Segments in Computer Graphics
Introduction segments are a fundamental concept in computer graphics, used to represent the basic building blocks of a graphical scene. They are commonly used in 2D graphics to represent lines or curves that connect two or more points.
An introduction segment is defined by two endpoints, which are specified using their (x,y) coordinates in a 2D Cartesian coordinate system. Once defined, the introduction segment can be used to represent a variety of different shapes and objects, depending on its length, curvature, and orientation.
One common use of introduction segments is in the rendering of vector graphics, where they are used to represent the individual lines and curves that make up a complex image. In this context, introduction segments are often referred to as “paths”, and can be used to represent everything from simple shapes like squares and circles, to complex curves like bezier curves or splines.
Another common use of introduction segments is in computer-aided design (CAD) applications, where they are used to represent the basic building blocks of 2D and 3D models. In this context, introduction segments can be used to represent everything from straight edges and curves to more complex shapes like spirals and helixes.
To view an entire image or a part of image with various attributes, we need to organize image information in a particular manner since existing structure of display file does not satisfy our requirements of viewing an image. To achieve this display, file is divided into Segments. Each segment corresponds to a component and is associated with a set of attributes and image transformation parameters like scaling, rotation. Presence of Segment allows :
- Subdivision of picture.
- Visualization of particular part of picture.
- Scaling, rotation and translation of picture.
Types of Segments :
- Posted Segment : When visible attribute of segment is set to 1, it is called Posted segment. This is included in active segment list.
- Unposted Segment : When visible attribute of segment is set to 0, it is called Unposted segment. This is not included in active segment list.
Functions for Segmenting the display :
- Segment Creation : Segment must be created or opened when no other segment is open, since two segments can’t be opened at the same time because it’s difficult to assign drawing instruction to particular segment. The segment created must be given a name to identify it which must be a valid one and there should be no segment with the same name. After this, we initialize items in segment table under our segment name and the first instruction of this segment is allocated at next free storage in display file and attributes of segments are initialized to default. Algorithm :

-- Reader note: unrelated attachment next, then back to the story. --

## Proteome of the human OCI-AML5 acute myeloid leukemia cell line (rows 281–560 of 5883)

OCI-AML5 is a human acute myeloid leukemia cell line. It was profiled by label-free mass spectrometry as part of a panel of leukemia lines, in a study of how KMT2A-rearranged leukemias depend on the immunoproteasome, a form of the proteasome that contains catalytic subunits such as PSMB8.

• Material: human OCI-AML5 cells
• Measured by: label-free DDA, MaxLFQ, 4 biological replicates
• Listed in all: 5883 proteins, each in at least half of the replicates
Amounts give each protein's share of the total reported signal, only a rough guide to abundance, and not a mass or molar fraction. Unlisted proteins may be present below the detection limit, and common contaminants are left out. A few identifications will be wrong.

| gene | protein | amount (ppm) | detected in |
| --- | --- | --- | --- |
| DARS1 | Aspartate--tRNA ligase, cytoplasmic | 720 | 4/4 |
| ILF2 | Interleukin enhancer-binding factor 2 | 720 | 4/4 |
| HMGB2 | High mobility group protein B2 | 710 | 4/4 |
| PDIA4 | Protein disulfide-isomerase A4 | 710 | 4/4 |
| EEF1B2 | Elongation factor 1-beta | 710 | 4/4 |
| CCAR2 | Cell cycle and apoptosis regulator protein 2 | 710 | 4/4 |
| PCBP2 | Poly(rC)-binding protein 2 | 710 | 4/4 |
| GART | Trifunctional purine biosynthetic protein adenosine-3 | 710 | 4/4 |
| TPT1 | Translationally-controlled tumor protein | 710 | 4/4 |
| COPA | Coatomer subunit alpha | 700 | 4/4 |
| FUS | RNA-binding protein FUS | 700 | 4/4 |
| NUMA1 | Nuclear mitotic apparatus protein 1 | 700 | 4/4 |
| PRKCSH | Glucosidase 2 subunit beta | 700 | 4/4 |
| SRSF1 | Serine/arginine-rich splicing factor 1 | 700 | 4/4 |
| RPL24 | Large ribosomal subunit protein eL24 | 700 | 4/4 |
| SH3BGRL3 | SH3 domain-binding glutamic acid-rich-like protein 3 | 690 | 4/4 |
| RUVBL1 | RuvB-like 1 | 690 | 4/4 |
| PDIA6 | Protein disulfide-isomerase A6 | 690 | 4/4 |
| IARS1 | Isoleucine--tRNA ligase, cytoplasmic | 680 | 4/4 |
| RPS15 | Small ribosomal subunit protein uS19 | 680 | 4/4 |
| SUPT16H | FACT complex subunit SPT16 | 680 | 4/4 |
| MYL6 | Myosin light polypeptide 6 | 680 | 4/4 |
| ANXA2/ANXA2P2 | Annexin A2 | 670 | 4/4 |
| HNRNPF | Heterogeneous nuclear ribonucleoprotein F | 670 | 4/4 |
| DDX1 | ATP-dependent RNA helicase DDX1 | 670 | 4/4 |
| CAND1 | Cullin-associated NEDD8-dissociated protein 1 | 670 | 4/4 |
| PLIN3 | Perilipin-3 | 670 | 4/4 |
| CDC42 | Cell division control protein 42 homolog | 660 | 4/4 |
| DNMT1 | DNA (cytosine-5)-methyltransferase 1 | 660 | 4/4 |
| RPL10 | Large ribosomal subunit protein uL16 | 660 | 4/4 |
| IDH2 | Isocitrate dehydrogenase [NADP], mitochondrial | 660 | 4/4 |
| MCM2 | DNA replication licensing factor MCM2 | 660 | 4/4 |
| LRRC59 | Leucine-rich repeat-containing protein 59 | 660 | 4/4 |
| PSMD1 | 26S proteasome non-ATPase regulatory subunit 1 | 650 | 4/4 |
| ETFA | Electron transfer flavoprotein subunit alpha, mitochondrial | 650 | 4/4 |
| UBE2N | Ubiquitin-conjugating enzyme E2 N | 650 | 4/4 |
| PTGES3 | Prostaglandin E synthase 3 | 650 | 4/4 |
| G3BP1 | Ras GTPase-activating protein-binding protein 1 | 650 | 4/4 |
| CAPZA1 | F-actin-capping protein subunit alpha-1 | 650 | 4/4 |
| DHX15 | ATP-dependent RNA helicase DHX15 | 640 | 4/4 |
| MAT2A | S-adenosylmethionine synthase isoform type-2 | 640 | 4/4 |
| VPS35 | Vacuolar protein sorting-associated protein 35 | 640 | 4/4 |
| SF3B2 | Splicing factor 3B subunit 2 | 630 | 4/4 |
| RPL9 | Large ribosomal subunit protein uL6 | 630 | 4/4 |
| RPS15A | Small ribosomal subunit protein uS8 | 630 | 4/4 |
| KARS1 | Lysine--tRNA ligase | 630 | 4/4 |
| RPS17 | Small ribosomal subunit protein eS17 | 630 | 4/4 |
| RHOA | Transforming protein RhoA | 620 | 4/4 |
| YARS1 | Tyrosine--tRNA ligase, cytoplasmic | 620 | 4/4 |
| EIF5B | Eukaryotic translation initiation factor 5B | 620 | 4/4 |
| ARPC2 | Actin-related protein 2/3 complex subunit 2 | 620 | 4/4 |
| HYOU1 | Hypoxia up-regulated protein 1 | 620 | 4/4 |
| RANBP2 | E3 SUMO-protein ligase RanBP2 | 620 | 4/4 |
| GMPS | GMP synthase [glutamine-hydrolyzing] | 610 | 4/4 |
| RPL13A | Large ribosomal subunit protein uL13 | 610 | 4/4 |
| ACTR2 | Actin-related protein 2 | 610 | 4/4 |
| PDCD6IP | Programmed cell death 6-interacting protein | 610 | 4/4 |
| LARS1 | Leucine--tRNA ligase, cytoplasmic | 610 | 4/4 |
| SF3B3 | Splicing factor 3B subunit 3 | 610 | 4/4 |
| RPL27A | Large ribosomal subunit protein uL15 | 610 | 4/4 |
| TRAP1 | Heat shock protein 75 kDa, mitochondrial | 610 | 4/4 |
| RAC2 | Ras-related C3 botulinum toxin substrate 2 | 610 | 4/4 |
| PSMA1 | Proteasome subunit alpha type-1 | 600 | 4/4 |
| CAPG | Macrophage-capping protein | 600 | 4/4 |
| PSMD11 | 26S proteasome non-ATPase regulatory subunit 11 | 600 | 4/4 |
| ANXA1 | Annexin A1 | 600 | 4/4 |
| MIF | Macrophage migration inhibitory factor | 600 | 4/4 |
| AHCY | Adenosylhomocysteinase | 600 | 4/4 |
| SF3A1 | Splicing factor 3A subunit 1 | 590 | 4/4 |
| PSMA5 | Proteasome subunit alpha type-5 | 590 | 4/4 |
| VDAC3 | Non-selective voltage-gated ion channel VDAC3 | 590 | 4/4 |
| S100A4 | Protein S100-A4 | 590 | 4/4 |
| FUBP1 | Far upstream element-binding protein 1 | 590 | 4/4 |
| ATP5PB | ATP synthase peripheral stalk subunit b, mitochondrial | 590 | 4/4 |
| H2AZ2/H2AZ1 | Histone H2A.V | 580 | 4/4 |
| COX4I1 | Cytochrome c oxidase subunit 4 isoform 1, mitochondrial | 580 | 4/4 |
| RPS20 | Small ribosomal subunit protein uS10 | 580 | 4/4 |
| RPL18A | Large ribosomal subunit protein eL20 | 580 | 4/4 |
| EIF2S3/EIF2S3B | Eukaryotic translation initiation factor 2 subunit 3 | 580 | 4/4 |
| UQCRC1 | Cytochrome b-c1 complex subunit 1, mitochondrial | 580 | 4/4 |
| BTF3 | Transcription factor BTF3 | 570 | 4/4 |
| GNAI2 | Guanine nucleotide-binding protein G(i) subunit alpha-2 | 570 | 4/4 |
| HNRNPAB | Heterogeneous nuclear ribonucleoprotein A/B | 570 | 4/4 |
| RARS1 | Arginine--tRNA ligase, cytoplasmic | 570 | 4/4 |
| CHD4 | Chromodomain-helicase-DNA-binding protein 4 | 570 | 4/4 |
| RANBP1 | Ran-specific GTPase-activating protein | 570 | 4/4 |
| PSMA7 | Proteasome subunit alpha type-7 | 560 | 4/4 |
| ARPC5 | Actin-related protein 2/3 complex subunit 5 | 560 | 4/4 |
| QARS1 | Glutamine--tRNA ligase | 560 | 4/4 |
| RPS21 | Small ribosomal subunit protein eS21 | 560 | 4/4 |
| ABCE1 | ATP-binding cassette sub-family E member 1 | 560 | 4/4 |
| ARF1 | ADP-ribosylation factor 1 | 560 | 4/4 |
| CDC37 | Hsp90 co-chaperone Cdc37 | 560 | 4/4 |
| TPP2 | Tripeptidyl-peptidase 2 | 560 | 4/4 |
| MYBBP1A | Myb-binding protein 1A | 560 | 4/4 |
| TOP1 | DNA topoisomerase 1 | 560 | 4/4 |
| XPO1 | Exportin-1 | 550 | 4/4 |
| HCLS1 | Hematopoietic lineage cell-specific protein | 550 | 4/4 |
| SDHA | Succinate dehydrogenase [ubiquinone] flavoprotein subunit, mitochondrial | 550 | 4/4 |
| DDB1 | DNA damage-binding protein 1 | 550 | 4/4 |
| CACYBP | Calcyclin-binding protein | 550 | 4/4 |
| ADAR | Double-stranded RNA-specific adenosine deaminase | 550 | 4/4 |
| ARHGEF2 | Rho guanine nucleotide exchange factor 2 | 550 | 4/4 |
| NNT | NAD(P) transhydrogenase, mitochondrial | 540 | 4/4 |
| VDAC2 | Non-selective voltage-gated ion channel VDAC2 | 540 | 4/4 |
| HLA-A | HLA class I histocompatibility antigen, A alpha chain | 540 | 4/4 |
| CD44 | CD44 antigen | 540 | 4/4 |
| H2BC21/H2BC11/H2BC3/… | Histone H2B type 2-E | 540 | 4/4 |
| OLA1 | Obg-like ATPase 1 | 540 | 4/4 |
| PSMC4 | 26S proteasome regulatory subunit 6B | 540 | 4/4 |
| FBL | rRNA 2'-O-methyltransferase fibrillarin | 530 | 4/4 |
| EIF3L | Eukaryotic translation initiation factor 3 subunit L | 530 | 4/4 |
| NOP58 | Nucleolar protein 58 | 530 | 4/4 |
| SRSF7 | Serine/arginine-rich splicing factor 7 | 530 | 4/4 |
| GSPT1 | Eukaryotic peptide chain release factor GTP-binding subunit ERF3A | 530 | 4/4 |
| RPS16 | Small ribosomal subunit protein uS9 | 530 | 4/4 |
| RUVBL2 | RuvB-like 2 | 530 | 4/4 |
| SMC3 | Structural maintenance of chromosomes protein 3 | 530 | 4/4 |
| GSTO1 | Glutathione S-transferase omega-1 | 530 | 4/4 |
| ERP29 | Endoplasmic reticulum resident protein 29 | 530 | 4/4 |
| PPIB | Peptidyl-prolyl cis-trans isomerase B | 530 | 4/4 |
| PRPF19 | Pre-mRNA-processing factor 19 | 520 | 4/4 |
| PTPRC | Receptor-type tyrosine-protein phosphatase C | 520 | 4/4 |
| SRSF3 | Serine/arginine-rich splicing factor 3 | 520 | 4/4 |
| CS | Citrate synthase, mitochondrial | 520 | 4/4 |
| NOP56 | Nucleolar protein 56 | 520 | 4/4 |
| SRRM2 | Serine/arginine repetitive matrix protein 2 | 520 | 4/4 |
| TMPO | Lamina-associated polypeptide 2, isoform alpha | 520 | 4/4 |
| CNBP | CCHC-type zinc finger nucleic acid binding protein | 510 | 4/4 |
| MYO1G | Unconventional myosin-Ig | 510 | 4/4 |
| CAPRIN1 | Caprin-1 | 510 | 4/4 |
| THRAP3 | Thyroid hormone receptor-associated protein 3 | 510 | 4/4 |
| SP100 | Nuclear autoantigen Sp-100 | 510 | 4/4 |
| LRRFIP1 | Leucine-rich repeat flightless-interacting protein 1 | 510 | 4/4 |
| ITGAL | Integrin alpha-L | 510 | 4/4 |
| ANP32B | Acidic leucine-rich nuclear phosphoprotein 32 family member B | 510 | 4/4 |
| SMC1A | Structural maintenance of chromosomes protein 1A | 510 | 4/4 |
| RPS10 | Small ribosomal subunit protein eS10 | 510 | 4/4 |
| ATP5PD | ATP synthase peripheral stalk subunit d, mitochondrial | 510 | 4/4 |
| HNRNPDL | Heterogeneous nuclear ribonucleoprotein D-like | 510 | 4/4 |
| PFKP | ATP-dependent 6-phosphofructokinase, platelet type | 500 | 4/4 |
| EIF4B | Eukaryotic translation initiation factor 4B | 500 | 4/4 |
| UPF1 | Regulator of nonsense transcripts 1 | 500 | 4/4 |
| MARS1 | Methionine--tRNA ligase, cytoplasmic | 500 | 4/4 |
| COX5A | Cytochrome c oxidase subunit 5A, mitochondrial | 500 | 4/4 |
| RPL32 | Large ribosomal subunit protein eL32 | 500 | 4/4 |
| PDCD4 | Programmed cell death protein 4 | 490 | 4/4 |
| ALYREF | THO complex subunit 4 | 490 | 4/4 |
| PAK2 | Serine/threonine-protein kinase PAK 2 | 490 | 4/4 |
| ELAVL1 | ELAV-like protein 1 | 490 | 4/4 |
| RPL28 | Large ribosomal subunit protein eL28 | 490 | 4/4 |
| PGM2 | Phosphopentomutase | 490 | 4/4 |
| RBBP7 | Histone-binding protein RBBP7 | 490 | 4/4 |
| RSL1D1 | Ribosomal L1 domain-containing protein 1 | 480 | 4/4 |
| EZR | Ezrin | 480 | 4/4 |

- If any segment is open, give error message : “Segment is still open” and go to step 8.
- Read the name of the new segment.
- If the segment name is not valid, give error message : “Segment name not a valid name” and go to step 8.
- If given segment name already exists, give error message : “Segment name already exists in name list” and go to step 8.
- Make next free storage area in display file as start of new segment.
- Initialize size of new segment to 0 and all its attributes to their default values.
- Inform that the new segment is now open.
- Closing a Segment : After completing entry of all display file instructions, the segment needs to be closed for which it has to be renamed, which is done by changing the name of currently open segment as 0. Now the segment with name 0 is open i.e. unnamed segment is open and if two unnamed segments are present in display file one needs to be deleted. Algorithm :
- If any segment is not open, give error message : “No segment is open now” and go to step 6.
- Change the name of currently opened segment to any unnamed segment, lets say 0.
- Delete any other unnamed segment instruction which may have been saved and initialize above unnamed segment with no instructions.
- Make the next free storage area available in display file as start of the unnamed segment.
- Initialize size of unnamed segment to 0.
- Deleting a Segment : To delete a particular segment from display file, we must just delete that one segment without destroying or reforming the entire display and recover space occupied by this segment. Use this space for some other segment. The method to achieve this depends upon the data structure used to represent display file. In case of arrays, the gap left by deleted segment is filled by shifting up all the segments following it. Algorithm :
- Read the name of the segment to be deleted.
- If segment name is not valid, give error message : “Segment name is not a valid name” and go to step 8.